Suppose that the mass of the missile is , and the momentum is . So the angular momentum to the origin is described by velocity as

Additionally, the moment of inertia to the origin can be expressed as , and angular momentum is represented by angular velocity as

From expression (4) and (5), we can obtain the angular velocity vector as follows:

Since the magnitude of is obtained, then it is needed to discuss its direction. The aim of command acceleration is to eliminate the LOS angular speed and make the relative velocity along the LOS direction. Moreover, from the above analysis, it is known that the LOS angular rate is caused by . Thus, the command acceleration can be used to produce a velocity of opposite direction to , in order to make the relative speed of this direction equal to zero. The best choice of is parallel to and in the opposite direction. It is noted that is perpendicular to the plane and is perpendicular to LOS. So, the direction of is the same as the cross product of and . Additionally, is perpendicular to , and then it has

Compared to expression (2), the PNG law can be extended to the three dimensions as follows:

On account of the fact that the direction of is opposite to relative position vector , combined with expression (3), vector can be obtained as follows:

Considering that the cooperative guidance problem is to make a series of missiles attack the target simultaneously, the distance between missile and target is decreasing and the symbol of is negative all the time. Thus, the sign of absolute value can be removed.

Substitute (6) and (9) into guidance law (8); it has

Next, the cooperative guidance problem of multiple missiles is introduced. Almost all of the variables including position and velocity vectors are time-variant and the subscript of a variable denotes that it belongs to the th missile for convenience.

2.3. Cooperative Guidance Problem of Multiple Missiles

How multimissiles cooperatively attack the ground static target is shown in Figure 2. missiles fly towards the target from different distances and directions, respectively; besides, their communication topology is undirected and strongly connected. Namely, every missile can only exchange information with its neighbors.

Figure 2: The concept map of multimissiles cooperative saturation attack.

Then the objective of cooperative guidance is to find the appropriate acceleration command and make all missiles reach the target simultaneously; that is, . The time-to-go of missile is a monotonic decreasing function of , so we can regulate to adjust the arrival time.

In order to achieve simultaneous attack, a distributed cooperative guidance strategy is adopted as shown in Figure 3. The protocol makes the expected of all missiles achieve consensus asymptotically. Then, consisting of ANNs trained offline, these local expert systems transform the command to corresponding proportional coefficient . The details will be introduced in the next section.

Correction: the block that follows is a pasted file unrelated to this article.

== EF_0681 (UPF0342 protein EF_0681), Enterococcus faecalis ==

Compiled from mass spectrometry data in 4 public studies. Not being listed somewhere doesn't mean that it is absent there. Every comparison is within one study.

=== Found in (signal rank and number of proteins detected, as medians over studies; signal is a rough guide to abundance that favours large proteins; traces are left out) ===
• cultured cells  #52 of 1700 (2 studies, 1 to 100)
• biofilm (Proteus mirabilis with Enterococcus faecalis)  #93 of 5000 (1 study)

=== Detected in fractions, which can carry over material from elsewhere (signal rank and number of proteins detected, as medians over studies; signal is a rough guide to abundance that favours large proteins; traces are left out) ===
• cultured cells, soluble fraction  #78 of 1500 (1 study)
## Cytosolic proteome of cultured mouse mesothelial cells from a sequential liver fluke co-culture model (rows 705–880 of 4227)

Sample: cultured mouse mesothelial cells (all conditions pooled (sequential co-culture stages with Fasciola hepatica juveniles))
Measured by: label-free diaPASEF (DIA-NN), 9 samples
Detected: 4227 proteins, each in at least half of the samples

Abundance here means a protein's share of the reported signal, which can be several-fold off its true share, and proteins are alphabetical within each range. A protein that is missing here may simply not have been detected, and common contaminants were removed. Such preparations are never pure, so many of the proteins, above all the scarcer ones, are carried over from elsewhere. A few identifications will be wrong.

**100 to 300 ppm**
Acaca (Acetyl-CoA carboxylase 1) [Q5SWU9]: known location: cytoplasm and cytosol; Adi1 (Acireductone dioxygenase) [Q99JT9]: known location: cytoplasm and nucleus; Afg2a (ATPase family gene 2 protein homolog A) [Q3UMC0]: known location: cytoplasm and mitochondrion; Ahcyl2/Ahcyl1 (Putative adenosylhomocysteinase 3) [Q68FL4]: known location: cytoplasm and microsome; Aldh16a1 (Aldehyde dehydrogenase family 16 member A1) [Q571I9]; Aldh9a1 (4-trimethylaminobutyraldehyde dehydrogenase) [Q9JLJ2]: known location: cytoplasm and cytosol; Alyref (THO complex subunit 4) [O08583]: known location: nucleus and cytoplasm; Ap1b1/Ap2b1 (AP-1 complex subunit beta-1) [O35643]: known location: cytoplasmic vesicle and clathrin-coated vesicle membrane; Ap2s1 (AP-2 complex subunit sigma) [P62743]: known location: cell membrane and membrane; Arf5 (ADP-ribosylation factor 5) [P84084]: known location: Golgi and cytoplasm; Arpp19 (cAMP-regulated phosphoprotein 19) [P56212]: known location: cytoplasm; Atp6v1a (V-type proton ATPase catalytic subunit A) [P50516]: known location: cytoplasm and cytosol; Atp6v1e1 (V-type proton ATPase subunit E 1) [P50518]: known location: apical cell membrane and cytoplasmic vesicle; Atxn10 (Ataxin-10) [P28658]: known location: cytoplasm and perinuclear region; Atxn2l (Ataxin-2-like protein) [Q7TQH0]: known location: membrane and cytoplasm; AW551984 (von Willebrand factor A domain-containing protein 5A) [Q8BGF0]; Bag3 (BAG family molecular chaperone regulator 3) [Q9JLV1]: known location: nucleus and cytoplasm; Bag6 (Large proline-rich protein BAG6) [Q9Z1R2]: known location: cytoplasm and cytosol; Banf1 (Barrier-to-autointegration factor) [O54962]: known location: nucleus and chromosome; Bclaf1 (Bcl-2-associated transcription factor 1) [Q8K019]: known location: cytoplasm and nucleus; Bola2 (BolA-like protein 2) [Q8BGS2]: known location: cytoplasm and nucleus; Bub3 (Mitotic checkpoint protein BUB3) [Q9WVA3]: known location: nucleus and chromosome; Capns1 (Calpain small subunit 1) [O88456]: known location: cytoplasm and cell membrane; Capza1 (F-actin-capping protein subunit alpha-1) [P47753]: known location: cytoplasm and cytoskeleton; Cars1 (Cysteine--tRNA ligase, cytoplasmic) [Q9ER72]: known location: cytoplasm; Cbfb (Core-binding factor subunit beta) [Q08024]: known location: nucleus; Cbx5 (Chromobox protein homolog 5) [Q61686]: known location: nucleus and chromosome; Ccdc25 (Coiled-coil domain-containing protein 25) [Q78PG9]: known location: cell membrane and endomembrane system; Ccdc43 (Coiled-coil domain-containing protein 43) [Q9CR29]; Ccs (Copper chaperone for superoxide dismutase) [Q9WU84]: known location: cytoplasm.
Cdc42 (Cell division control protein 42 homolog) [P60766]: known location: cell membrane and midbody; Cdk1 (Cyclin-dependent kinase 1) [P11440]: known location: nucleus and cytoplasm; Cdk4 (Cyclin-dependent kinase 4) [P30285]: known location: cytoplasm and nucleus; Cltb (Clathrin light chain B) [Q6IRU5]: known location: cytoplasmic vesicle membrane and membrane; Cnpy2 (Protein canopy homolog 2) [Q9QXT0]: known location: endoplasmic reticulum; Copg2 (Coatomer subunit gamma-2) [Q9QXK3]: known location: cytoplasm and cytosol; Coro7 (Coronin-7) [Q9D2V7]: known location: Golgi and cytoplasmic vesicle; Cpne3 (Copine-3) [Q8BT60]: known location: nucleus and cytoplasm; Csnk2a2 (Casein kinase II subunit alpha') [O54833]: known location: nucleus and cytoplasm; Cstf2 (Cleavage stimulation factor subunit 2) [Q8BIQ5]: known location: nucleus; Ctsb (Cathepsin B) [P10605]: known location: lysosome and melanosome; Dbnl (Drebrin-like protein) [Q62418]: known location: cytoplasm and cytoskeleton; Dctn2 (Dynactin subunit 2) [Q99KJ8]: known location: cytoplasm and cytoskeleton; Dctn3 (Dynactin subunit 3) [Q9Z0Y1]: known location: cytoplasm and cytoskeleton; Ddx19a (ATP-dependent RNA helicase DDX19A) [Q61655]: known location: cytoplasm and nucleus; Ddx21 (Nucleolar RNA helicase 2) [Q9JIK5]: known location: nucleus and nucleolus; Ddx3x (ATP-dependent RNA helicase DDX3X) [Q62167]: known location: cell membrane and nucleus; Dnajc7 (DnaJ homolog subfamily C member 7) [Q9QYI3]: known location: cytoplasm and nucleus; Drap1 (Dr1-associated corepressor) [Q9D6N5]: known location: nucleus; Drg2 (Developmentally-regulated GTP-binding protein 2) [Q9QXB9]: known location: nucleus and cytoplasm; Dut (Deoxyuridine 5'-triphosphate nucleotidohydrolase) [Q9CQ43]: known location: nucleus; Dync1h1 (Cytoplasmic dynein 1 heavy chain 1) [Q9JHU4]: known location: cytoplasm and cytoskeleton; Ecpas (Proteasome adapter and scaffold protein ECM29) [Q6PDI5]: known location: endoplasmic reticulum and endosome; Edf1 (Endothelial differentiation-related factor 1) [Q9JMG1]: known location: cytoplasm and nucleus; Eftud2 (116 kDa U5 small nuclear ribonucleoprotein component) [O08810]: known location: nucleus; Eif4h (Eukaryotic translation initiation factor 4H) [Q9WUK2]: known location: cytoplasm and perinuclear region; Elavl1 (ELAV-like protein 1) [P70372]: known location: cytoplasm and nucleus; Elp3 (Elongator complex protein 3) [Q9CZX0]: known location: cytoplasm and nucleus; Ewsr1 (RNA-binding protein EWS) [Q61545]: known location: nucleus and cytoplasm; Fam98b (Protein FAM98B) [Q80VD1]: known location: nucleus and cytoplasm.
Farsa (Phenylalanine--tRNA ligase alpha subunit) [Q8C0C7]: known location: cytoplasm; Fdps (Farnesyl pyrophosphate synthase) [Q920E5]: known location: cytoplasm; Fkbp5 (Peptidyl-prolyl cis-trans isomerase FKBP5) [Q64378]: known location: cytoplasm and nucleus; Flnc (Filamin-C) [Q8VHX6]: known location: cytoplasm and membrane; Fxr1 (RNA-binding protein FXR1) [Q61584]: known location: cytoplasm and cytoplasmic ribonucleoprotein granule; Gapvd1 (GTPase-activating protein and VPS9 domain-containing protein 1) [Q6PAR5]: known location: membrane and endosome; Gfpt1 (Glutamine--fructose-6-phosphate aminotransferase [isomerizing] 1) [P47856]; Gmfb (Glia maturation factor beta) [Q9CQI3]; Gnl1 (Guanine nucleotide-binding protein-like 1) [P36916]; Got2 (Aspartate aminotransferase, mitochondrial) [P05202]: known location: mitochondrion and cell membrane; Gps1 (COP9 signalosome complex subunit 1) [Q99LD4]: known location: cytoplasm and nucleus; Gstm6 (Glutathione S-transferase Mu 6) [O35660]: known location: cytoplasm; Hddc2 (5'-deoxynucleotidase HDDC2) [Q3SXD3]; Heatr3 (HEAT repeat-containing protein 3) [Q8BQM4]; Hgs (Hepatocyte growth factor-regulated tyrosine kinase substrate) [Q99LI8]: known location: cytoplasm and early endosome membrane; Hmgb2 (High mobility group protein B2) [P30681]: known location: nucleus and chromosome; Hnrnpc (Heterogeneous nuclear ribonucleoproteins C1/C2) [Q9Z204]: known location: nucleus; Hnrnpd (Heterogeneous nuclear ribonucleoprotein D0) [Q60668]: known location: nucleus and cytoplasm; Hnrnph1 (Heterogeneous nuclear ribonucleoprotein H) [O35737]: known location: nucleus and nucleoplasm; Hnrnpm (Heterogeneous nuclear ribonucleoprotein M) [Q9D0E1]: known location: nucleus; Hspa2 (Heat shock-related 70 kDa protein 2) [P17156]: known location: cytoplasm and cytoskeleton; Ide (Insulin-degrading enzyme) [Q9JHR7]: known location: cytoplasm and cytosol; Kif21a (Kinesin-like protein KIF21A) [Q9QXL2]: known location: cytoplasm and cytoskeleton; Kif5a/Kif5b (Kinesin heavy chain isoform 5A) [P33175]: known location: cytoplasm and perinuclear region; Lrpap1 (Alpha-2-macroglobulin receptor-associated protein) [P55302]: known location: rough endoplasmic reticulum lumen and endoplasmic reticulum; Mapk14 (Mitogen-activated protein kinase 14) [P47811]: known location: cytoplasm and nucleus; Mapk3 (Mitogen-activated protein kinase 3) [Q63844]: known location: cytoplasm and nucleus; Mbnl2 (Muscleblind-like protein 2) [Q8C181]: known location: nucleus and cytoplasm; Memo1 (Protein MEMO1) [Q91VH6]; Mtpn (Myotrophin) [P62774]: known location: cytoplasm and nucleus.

Figure 3: The framework of cooperative guidance strategy.

3. Algorithm Description

Denote of missile by for convenience. Since the closed loop system of (1) is autonomous, if and are known and when , then is determined by the function

Similarly, when the required time-to-go is given, there exists corresponding that can be obtained by

Figure 4 shows some curves of with respect to . Although it is hard to derive the analytic form of the function and its inverse , fortunately it can resort to the ANNs.

Figure 4: The mapping relation between proportional guidance coefficient and time-to-go.
3.1. Extreme Learning Machine

ELM is a simple learning algorithm for single-hidden layer feedforward neural networks (SLFNs) which achieves fast learning through increasing the number of hidden nodes and obtains good generalization performance [21]. In the training process with ELM, the input weights (linking the input layer to the hidden layer) and hidden layer biases of SLFNs can be assigned arbitrarily and do not need to adjust. After being chosen randomly, SLFNs can be simply considered as a linear system and the output weights (linking the hidden layer to the output layer) can be analytically determined through simple generalized inverse operation of the hidden layer output matrices. Only by setting the number of hidden nodes is it easy to get the single optimal solution of SLFNs with ELM which has a learning speed much faster than traditional feedforward neural network learning algorithms like back-propagation (BP) algorithm while obtaining better generalization performance. ELM not only tends to reach the smallest training error but also obtains the smallest norm of weights.

Compared with BP, ELM only needs to adjust the number of hidden nodes and avoids the multiple iterations; hence, it avoids the problem of local minimum or infinite training iteration and can reach the minimum training error. Owing to the strong generalization ability of ELM, the precision of training results can be guaranteed as long as the range of sample data is appropriate.

3.2. Distributed Cooperative Guidance Strategy

In order to approximate and , we build two SLFNs and train them with plentiful simulation data beforehand under ELM. Then introduce as coordination variables; the structure of cooperative guidance strategy is built as shown in Figure 3. These two SLFNs get assembled into an expert system as shown in Figure 5. Net 1 is the approximation of and used to evaluate the as the initial state under the state of missile at the beginning of cooperative guidance; Net 2 is the approximation of and used to calculate according to in real time.